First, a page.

Can AAs view or ‘aggregate’ personal data? Is the data sharing secure?

Account aggregators cannot see the data; they merely take it from one financial institution to another based on an individual's direction and consent. Contrary to the name, they cannot 'aggregate' your data. AAs are not like technology companies which aggregate your data and create detailed profiles of you. The data AAs share is encrypted by the sender and can be decrypted only by the recipient. The end-to-end encryption and use of technology like the ‘digital signature’ makes the process much more secure than sharing paper documents.

Can a consumer decide they don’t want to share data?

Yes. Registering with an AA is fully voluntary for consumers. If the consumer's bank is part of the AA network, the person can choose to register on an AA, choose which accounts they want to link, and share their data from one of their accounts for some specific purpose to a new lender or financial institution at the stage of giving ‘consent’ via one of the AAs. A customer can reject their consent to share request at any time. Even if a consumer has agreed to share data in a recurring manner over a period of time (for example, during a loan tenure), they can revoke their consent later.

If a consumer has shared their data once with an institution, for how long can they use it?

The exact time period for which the recipient institution will have access will be shown to the consumer at the time of receiving their consent for data sharing.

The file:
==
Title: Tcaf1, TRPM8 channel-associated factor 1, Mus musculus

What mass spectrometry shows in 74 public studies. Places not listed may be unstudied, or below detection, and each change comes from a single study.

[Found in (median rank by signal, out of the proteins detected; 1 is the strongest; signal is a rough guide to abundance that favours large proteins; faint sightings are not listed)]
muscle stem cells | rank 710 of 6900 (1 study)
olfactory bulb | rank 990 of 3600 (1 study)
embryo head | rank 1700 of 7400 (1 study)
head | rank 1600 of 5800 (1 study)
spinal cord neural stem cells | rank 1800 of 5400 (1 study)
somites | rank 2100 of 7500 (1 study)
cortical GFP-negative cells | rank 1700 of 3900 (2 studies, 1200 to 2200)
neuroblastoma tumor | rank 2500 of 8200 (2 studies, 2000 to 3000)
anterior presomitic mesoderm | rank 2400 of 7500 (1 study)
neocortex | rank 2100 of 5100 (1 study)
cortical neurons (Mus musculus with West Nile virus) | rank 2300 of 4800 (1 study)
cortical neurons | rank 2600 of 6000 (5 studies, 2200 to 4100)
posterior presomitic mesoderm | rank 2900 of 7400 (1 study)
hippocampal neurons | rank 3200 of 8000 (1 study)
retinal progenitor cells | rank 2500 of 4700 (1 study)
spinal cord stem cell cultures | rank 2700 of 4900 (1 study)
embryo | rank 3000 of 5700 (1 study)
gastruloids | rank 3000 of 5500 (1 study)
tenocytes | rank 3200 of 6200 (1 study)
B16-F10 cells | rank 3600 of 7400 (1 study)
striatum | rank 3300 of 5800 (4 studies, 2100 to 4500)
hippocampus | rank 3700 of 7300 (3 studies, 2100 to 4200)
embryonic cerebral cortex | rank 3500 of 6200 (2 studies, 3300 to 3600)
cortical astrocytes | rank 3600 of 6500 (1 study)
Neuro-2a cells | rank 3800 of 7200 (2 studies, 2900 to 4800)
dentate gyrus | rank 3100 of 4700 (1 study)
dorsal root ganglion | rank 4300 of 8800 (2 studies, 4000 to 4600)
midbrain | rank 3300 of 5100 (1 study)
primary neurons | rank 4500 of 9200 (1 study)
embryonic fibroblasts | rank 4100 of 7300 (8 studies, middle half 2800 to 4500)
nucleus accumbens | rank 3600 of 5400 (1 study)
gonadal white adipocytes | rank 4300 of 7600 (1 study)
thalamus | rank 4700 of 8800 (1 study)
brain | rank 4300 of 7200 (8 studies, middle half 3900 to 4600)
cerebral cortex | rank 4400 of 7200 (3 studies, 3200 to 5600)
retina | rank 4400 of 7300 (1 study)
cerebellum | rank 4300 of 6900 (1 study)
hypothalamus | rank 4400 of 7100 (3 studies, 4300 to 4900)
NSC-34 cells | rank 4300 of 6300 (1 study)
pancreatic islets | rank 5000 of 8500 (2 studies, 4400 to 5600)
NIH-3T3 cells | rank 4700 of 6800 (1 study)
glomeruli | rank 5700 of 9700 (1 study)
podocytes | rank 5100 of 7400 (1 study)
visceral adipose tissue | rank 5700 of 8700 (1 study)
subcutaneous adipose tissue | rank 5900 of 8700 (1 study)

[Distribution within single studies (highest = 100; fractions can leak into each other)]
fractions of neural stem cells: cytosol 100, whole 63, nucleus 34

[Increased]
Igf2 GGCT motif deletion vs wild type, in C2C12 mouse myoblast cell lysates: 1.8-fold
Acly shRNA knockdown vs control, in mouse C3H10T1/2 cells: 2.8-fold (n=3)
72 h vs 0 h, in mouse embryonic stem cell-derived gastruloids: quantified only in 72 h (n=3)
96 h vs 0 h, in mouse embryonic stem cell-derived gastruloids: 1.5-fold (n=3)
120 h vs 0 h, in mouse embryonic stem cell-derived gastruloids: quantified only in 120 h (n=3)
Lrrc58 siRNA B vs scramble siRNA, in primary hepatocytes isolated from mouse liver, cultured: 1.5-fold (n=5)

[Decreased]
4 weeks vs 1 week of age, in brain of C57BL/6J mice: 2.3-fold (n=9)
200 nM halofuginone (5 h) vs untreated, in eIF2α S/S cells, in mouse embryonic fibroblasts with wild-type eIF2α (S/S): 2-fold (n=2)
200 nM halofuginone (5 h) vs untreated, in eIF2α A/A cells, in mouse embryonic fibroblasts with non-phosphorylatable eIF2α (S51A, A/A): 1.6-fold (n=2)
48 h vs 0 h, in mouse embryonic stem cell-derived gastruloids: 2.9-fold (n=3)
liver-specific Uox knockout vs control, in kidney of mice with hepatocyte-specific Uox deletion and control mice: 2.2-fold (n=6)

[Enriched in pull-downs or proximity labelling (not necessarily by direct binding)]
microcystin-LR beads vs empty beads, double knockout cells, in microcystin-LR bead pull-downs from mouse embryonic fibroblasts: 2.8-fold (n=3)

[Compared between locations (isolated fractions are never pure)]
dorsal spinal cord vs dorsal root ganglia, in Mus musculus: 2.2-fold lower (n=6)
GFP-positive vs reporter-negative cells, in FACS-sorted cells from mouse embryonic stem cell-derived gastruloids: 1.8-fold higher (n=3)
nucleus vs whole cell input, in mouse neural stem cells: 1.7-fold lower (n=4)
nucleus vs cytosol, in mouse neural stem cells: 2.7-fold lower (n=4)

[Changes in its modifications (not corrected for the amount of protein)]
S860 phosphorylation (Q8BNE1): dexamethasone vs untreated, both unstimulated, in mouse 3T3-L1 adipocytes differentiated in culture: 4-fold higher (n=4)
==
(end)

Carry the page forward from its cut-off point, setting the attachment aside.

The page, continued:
How can a customer get registered with an AA?

You can register with an AA through their app or website. AA will provide a handle (like a username) which can be used during the consent process. Today, four apps are available for download (Finvu, OneMoney, CAMS Finserv, and NADL) with operational licenses to be AAs. Three more apps have received in principle approval from RBI (PhonePe, Yodlee, and Perfios) and may be launching apps soon.

Does a customer need to register with every AA?

No, a customer can register with any AA to access data from any bank on the network.

Does a customer need to pay the AA for using this facility?

This will depend on the AA. Some AAs may be free because they are charging a service fee to financial institutions. Some may charge a small user fee.

What new services can a customer access if their bank has joined the AA network of data sharing?

The two key services that will be improved for an individual are access to loans and money management. If a customer wants to get a small business or personal loan today, there are many documents that need to be shared with the lender. This is a cumbersome and manual process today, which affects the time taken to procure the loan and access to a loan. Similarly, money management is difficult today because data is stored in many different locations and cannot be brought together easily for analysis.

Through account aggregators, a company can access tamper-proof, secure data quickly and for cheaper, and fast track the loan evaluation process for customers. Also, a customer may be able to access a loan without physical collateral, by sharing trusted information on a future invoice or cash flow directly from a government system like GST or government e marketplace (GeM).

Source: Ministry of Finance